Since the 1960s most states have adopted "no-fault" divorce laws that allow couples to divorce without proving wrongdoing.
Due in part to this reform and probably to other cultural changes, the divorce rate has risen, and being divorced is no longer looked down upon.
Divorce is a crisis involving a very real end, but it is also a very real new beginning.
Divorce is the end of a chapter of life, but not the end of life itself (even though it may feel that way).
We'll be dealing with the emotional and legal aspects of divorce separately in this document.
The final thing to know up front about divorce is that divorce is not the end of the world.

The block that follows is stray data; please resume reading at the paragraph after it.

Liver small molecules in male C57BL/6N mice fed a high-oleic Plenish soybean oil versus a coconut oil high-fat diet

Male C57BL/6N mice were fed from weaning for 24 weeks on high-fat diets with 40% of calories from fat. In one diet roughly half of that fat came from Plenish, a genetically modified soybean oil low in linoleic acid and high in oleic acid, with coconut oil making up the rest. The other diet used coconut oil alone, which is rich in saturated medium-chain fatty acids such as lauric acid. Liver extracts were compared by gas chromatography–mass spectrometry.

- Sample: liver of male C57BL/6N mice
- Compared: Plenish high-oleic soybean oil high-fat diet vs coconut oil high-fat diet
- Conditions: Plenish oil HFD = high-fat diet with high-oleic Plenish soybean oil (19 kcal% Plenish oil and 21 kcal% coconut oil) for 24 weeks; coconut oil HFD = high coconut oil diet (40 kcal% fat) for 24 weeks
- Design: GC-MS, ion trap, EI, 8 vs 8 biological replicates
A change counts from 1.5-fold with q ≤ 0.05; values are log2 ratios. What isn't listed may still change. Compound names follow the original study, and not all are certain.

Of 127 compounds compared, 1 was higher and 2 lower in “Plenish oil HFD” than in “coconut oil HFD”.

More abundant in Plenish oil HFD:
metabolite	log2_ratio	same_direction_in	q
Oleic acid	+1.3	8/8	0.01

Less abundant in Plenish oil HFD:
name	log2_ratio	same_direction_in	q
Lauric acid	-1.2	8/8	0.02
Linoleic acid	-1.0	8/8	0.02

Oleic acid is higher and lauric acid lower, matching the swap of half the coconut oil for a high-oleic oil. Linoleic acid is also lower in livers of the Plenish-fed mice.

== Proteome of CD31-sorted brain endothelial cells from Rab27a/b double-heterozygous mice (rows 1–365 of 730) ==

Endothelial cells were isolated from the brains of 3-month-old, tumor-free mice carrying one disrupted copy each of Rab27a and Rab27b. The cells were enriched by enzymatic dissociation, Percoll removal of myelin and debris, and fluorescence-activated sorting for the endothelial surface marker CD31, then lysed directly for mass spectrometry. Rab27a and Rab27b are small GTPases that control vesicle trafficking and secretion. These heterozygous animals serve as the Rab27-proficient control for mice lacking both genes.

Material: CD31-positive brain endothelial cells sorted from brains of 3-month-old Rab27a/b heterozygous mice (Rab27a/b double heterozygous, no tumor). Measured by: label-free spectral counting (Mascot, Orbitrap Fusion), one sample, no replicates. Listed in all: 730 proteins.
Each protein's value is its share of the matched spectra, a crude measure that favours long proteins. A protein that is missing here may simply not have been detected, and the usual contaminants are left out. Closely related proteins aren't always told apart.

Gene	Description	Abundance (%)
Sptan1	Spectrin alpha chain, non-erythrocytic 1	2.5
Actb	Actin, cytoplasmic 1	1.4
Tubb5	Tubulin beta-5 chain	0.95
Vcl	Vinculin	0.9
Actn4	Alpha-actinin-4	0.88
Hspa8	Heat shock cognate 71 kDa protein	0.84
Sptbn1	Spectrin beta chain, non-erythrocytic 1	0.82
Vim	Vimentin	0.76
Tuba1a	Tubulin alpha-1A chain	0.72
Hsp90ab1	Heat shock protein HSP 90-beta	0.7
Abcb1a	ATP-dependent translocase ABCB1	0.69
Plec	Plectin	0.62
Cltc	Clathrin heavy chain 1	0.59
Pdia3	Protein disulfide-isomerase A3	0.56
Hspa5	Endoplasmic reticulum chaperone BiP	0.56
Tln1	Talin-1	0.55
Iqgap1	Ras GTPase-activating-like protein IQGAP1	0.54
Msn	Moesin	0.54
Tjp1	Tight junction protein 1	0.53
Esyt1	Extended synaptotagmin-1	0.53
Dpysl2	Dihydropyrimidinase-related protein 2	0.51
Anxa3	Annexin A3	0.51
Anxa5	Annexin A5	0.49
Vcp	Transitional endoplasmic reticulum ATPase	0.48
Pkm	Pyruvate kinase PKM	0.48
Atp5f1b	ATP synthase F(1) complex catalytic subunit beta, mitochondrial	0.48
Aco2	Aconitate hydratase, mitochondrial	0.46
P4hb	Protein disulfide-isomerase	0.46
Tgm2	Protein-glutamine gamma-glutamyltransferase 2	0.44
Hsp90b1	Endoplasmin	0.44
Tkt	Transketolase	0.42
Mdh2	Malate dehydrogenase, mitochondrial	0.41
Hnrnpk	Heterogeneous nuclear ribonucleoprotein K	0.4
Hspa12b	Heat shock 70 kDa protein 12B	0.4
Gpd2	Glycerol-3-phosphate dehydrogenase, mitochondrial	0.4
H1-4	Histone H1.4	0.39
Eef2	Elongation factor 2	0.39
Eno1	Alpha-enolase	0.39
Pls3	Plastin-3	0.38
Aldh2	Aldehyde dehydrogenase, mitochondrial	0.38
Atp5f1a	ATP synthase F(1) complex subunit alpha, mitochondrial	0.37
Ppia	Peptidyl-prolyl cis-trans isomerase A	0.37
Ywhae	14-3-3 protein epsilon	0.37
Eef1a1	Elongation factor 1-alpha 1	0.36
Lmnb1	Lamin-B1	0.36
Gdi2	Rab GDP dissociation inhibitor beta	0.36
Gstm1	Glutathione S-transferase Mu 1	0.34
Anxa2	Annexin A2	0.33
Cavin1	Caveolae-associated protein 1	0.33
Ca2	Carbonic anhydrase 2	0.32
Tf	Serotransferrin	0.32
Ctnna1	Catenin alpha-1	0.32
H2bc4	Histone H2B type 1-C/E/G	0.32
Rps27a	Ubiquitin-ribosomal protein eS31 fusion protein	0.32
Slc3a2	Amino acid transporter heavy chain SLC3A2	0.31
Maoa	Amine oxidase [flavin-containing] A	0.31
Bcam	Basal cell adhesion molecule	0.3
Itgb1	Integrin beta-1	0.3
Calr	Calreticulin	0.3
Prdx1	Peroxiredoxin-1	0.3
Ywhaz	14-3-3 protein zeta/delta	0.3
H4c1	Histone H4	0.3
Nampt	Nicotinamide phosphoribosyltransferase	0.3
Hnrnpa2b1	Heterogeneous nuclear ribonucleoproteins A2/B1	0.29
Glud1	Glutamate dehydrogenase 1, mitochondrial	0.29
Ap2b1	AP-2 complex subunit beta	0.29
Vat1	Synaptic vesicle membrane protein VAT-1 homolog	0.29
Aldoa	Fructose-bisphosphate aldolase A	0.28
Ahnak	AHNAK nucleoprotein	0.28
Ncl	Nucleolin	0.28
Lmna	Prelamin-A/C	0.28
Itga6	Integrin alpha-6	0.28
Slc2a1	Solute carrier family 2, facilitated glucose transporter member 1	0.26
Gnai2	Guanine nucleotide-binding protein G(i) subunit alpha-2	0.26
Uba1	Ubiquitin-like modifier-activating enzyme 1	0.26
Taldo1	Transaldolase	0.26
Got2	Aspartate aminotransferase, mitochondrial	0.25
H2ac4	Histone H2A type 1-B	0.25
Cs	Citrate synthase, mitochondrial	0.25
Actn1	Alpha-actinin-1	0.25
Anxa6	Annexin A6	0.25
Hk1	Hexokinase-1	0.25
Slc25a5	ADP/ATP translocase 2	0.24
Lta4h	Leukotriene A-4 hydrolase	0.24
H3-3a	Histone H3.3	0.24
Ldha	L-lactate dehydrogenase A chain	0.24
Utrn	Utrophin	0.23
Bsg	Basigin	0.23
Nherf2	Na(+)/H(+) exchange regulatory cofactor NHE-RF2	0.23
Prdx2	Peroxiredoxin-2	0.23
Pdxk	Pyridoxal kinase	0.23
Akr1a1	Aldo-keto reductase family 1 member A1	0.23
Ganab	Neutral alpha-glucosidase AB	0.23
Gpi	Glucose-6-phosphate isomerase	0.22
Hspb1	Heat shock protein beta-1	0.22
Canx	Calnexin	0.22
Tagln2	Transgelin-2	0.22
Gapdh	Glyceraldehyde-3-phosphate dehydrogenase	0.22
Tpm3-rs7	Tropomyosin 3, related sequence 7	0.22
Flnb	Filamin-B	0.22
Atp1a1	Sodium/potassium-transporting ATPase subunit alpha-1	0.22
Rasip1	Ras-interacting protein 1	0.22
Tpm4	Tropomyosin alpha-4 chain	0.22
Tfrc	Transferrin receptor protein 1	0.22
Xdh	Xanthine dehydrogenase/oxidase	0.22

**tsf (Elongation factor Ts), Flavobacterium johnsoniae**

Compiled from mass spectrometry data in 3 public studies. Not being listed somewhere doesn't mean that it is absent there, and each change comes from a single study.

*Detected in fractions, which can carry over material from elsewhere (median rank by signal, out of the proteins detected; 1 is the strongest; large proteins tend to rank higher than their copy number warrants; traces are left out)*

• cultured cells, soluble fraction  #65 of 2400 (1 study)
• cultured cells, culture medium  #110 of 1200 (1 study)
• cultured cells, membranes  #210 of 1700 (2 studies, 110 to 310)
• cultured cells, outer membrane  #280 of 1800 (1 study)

The fourth thing to know about divorce is that it is at once an emotional journey, and a legal process, and that it is best to keep these two aspects of divorce separate when that is possible.
Marriage is a legal contract recognized by the state conferring rights, privileges and responsibilities.
Acceptable grounds for fault divorce varied from state to state, but usually included abuse, adultery, and abandonment.
The difficulty of gaining divorce, and a cultural climate that stigmatized divorce combined to keep divorce rates low.